“Orphans” – Michael McDermott

5 stars (out of 5)

0

It gets kind of personal here. I first heard of Michael McDermott in 2016, just before the release of “Six on the Out”. I was at a bit of a professional low point and I was blown away by the searing honesty of Michael’s songs. And where do you go from a low point? Well, obviously, it’s upwards and I’m pleased to be moving in the same direction as Michael McDermott. And that album as The Westies wasn’t Michael’s only release that year; he released the more contemplative solo piece “Willow Springs” a couple of months later. I’ve been passionate about music for a long time now and I don’t think I’ve ever heard two albums from one artist that were so complete released within two months of each other.

Three years on, Michael McDermott’s creative flame still burns magnesium-bright; the proof is in “Orphans”, Michael’s latest album. Songwriters don’t like to let anything go to waste, and this is a bunch of songs that didn’t quite fit on “Six on the Out”, “Willow Springs” or the equally-superb “Out from Under”. Doesn’t mean they’re not good songs; Southside Johnny’s first three albums, “I Don’t to Go Home”, “This Time It’s for Real” and “Hearts of Stone” are laced with stunningly-good Springsteen songs that wouldn’t have worked on “Born to Run” or “Badlands”. And I’ll seriously fall out with anyone who says that “The Fever”, “Talk to Me” and “Hearts of Stone” aren’t classic examples of the songwriter’s art.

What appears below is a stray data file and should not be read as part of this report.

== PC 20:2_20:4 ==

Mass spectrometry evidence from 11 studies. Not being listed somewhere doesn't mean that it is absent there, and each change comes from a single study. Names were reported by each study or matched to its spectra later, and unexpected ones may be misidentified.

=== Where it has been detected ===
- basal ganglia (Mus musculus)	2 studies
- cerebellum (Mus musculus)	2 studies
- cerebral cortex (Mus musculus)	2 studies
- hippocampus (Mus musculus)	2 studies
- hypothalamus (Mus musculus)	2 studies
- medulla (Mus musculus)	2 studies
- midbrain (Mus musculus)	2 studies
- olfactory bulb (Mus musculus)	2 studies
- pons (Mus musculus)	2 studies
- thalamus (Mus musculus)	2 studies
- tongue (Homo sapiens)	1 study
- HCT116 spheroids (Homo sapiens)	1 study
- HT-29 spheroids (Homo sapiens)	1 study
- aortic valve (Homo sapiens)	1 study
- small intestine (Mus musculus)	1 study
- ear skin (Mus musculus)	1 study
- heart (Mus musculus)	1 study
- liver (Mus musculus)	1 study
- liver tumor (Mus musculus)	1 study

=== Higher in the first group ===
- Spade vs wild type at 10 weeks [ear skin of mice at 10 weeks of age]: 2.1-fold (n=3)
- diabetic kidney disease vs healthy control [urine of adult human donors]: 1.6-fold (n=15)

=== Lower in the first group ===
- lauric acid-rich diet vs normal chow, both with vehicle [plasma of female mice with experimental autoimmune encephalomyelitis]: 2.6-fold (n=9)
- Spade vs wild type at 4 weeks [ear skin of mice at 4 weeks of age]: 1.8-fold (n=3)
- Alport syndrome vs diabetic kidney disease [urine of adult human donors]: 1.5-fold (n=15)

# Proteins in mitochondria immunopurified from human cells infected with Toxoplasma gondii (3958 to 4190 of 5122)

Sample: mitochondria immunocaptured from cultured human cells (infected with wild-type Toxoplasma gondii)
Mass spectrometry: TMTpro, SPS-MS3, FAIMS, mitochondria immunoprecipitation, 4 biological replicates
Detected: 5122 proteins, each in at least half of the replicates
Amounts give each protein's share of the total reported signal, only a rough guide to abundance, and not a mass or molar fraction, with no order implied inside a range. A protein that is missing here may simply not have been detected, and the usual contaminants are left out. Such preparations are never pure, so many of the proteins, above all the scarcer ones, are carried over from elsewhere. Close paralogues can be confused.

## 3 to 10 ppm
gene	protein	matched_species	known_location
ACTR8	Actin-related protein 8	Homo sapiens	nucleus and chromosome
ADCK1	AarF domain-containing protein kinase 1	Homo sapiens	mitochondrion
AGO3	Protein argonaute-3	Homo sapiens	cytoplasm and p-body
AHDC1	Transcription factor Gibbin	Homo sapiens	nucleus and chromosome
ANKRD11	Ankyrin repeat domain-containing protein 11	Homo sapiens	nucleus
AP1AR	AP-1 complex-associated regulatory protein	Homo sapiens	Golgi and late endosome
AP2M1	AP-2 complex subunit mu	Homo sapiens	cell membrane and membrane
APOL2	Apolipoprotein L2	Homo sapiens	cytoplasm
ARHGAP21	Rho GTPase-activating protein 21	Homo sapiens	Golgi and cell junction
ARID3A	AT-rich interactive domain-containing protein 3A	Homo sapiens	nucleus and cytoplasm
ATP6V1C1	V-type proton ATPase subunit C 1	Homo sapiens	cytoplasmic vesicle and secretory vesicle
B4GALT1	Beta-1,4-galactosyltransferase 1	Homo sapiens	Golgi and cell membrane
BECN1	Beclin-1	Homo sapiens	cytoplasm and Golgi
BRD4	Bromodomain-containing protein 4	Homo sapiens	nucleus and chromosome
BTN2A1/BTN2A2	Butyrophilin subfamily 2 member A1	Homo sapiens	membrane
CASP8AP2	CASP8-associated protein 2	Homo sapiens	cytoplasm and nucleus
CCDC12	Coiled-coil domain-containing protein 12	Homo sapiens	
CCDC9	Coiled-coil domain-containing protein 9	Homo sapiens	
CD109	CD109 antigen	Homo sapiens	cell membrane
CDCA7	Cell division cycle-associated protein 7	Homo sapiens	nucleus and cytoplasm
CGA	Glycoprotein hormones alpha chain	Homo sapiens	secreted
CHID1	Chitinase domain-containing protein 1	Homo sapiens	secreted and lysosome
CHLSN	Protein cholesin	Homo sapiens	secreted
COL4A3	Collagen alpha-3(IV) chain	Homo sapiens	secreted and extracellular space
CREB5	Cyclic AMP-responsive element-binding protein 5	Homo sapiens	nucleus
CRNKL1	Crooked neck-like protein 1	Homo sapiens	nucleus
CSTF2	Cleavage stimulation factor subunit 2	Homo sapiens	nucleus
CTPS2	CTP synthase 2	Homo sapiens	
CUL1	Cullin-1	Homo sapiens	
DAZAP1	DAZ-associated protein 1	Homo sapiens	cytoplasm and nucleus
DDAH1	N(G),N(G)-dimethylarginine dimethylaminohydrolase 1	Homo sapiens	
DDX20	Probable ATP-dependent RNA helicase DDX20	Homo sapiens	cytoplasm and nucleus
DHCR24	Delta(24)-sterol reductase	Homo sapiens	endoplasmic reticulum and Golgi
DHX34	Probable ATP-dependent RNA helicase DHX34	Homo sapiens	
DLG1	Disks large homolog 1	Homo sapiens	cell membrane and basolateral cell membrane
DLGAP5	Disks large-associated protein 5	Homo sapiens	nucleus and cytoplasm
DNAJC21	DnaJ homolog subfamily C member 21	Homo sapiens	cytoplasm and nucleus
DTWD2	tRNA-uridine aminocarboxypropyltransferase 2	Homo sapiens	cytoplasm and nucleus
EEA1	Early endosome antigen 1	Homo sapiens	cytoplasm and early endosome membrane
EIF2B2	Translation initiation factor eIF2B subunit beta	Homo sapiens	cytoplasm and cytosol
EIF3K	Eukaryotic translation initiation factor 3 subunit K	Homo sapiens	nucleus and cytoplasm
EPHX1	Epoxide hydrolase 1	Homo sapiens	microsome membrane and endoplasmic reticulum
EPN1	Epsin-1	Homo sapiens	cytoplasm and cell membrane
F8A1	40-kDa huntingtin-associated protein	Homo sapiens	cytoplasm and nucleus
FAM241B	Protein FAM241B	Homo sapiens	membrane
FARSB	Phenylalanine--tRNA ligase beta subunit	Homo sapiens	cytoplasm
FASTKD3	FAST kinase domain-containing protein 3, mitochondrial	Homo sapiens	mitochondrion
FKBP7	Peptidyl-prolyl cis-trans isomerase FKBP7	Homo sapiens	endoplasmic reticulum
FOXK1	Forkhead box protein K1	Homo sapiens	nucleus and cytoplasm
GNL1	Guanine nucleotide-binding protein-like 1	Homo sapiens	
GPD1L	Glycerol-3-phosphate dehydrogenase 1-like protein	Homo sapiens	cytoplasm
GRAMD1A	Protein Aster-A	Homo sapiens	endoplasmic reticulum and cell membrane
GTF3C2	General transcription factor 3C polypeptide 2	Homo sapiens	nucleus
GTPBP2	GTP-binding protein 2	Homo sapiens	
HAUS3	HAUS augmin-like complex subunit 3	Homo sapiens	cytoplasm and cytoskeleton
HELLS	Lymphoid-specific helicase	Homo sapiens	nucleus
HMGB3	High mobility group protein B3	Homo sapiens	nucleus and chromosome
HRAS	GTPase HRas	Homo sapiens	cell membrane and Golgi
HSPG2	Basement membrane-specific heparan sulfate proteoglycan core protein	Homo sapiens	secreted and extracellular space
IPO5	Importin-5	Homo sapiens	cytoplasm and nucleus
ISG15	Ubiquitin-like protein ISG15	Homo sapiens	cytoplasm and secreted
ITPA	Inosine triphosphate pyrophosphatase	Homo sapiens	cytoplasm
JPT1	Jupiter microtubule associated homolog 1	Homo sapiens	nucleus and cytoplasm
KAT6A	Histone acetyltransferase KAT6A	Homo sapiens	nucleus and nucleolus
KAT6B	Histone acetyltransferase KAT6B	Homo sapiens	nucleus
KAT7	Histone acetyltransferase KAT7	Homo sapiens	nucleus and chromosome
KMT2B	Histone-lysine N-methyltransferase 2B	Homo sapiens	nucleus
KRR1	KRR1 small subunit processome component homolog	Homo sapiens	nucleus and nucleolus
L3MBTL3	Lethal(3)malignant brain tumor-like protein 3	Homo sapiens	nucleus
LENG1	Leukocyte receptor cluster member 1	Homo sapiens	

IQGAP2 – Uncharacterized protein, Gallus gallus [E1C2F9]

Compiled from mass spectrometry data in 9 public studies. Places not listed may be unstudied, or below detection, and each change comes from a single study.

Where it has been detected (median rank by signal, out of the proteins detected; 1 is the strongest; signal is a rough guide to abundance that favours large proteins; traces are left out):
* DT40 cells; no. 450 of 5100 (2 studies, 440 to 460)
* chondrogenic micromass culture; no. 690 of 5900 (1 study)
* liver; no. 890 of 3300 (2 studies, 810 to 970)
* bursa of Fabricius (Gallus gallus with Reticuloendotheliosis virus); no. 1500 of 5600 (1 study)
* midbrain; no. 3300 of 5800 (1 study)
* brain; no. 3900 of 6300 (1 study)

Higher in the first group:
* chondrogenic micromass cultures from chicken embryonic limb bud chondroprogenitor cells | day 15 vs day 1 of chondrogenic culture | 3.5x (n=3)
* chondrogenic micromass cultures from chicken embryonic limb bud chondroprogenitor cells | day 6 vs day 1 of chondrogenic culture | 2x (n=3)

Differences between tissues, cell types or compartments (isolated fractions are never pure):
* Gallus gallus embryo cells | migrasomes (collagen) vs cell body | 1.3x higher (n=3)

But back to Michael McDermott (although The Boss isn’t an inappropriate reference to throw in here); the songs on “Orphans” are the niggling doubts; those songs that just wouldn’t let go, even after the albums were out there. These songs are seeing the light of day because they deserve to, and because they complete the picture painted by “Six on the Out”, “Willow Springs” and “Out from Under”.

“Orphans” pulls in elements from all three of those albums. These aren’t out-takes; these are great songs that refused to die. The album opens with “Tell Tale Heart”, a song that, in one line, made me question my orthodox view of British socio-political history; that’s not a bad start to an album. Of the remaining eleven songs, there isn’t a bad one and “Sometimes When it Rains in Memphis”,Full Moon Goodbye” and “Los Angeles a Lifetime Ago” would grace any album. And these are the songs that didn’t make the original cut.

“Orphans” is the missing piece in the jigsaw of the three previous albums, completing the journey from success through degradation to redemption and it’s absolutely essential. It’s out now on Pauper Sky Records and Michael will be in London in early May to launch the album. In the meantime, just have a look at this: